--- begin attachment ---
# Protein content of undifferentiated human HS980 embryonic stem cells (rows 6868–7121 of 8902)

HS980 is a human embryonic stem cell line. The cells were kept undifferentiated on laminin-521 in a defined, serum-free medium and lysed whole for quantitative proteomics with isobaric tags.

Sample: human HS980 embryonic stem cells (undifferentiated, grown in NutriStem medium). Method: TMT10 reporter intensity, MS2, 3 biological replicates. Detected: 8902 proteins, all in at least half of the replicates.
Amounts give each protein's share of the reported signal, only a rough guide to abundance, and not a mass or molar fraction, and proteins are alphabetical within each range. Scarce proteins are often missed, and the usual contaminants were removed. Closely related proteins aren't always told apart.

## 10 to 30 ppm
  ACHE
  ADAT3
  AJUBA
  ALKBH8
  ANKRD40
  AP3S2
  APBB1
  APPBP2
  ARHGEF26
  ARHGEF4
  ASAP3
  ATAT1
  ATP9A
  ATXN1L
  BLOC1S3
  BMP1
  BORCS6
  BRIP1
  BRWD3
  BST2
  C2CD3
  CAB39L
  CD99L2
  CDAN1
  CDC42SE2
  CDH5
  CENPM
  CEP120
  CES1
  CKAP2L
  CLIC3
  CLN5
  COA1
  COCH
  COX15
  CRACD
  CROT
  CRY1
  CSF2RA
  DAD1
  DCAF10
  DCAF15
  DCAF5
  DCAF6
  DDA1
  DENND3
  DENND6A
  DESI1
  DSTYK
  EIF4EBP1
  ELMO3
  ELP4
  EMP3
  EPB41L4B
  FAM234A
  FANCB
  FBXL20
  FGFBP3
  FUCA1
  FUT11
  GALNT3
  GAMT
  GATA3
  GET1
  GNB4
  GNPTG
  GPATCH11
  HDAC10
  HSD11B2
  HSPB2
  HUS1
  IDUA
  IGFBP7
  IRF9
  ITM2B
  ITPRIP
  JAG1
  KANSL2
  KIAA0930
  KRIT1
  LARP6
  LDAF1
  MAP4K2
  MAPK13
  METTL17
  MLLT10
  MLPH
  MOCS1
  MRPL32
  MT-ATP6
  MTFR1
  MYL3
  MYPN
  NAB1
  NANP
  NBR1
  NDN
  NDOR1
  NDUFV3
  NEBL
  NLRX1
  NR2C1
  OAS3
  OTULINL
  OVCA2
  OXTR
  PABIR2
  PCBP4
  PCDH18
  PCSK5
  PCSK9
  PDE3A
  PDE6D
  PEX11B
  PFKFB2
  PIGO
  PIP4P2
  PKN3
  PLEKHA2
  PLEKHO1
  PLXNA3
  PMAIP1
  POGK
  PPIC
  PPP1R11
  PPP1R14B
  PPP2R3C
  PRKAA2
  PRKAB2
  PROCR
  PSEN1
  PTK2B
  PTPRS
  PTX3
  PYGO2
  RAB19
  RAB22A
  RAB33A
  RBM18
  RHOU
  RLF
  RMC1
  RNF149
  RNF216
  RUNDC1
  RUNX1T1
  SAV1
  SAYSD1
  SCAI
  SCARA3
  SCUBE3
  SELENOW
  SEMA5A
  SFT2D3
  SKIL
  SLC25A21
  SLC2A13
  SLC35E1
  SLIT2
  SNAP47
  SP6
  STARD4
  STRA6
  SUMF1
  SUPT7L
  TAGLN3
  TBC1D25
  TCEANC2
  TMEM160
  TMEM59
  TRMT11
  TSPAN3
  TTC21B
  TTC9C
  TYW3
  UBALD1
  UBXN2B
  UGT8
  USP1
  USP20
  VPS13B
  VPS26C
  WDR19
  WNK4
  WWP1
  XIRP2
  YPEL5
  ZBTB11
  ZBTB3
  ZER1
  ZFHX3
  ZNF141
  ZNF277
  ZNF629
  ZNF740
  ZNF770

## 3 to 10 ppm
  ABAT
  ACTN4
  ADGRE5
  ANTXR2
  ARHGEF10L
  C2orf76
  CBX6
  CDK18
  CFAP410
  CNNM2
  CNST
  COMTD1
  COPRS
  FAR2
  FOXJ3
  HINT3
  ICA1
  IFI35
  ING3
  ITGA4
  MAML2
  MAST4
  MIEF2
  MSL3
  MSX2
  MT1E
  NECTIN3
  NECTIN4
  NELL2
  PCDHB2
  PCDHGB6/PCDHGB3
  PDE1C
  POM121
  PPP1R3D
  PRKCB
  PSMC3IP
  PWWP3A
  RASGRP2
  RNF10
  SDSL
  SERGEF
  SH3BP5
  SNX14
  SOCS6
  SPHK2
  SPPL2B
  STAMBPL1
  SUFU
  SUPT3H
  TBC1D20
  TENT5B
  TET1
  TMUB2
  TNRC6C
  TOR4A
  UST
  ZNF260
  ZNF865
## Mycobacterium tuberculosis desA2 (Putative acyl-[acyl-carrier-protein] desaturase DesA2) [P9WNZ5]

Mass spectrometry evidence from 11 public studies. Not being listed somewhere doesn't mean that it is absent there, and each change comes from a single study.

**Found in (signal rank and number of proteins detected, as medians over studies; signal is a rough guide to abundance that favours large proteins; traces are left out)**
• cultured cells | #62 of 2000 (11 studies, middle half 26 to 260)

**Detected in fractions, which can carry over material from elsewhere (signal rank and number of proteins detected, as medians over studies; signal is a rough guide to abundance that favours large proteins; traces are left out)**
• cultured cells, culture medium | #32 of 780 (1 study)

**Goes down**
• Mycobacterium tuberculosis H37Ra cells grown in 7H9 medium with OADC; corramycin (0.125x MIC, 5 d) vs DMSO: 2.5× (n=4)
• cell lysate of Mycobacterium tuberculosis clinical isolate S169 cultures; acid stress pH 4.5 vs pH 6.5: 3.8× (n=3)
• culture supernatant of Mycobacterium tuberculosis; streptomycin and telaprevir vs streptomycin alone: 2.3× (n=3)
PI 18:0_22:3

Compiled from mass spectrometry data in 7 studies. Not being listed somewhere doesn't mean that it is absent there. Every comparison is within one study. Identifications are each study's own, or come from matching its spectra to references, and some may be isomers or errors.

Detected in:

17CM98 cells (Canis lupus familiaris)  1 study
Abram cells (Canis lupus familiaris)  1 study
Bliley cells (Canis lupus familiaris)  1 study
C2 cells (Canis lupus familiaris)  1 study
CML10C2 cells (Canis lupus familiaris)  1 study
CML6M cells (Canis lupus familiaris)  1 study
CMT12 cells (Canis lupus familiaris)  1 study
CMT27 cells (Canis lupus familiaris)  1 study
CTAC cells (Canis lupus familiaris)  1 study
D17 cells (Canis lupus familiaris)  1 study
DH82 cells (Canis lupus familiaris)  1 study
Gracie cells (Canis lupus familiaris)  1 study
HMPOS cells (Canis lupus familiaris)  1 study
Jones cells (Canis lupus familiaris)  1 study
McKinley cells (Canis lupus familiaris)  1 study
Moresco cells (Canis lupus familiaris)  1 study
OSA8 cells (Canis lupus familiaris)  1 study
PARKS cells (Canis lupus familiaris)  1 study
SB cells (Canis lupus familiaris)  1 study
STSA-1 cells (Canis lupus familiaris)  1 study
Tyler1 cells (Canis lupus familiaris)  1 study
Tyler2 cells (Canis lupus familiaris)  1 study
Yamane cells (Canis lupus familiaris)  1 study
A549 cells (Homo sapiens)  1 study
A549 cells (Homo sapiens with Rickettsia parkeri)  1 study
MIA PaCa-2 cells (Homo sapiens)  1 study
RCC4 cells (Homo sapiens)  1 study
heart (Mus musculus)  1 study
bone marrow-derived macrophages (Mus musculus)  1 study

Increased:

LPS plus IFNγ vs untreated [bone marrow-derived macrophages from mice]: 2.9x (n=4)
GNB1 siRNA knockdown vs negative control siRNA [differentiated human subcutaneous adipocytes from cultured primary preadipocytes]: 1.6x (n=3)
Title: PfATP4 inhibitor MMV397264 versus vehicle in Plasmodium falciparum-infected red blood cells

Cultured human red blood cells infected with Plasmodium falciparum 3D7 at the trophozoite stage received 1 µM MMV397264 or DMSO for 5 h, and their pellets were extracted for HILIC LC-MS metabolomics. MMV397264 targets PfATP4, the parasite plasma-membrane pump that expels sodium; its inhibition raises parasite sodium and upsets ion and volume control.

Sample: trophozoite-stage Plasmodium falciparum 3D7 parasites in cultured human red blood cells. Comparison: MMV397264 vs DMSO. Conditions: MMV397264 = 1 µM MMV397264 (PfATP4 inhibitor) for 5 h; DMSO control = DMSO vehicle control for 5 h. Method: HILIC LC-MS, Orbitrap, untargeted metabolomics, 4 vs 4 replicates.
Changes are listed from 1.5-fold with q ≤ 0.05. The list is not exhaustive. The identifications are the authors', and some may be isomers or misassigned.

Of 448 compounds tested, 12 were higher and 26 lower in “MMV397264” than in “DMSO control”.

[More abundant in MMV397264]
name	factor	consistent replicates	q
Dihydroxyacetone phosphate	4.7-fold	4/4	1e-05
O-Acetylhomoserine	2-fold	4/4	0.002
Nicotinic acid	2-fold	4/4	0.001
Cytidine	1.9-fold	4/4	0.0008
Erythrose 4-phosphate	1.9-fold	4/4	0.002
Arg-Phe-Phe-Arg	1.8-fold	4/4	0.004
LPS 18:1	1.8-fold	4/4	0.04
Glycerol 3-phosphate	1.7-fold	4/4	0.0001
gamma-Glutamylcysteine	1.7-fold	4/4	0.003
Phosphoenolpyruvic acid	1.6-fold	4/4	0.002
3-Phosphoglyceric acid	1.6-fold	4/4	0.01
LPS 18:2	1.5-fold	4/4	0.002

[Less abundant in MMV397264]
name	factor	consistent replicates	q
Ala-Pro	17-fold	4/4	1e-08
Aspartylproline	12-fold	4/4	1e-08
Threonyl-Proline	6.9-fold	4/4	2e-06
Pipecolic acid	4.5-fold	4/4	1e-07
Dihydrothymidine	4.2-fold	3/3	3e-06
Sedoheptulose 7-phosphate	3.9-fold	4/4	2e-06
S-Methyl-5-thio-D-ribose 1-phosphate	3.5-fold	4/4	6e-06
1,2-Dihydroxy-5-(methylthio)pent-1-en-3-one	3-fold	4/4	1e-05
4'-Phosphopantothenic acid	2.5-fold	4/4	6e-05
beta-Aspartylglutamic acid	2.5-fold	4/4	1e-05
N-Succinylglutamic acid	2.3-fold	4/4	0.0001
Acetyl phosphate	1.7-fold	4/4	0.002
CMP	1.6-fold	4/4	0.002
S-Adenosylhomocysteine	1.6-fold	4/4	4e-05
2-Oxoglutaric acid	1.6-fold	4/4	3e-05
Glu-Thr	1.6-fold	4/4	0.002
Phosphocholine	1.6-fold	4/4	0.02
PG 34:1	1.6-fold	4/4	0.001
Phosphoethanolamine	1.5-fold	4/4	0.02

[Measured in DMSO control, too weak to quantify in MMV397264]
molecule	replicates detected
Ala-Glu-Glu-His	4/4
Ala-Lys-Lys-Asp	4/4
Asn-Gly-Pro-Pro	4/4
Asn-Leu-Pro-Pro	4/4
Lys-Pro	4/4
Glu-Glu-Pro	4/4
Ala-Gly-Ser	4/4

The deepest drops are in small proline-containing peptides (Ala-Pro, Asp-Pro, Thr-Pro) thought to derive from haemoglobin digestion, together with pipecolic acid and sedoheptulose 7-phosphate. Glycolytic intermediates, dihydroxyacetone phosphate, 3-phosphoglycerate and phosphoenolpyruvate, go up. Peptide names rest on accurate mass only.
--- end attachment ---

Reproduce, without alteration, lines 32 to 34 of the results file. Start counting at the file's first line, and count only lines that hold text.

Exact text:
  CENPM
  CEP120
  CES1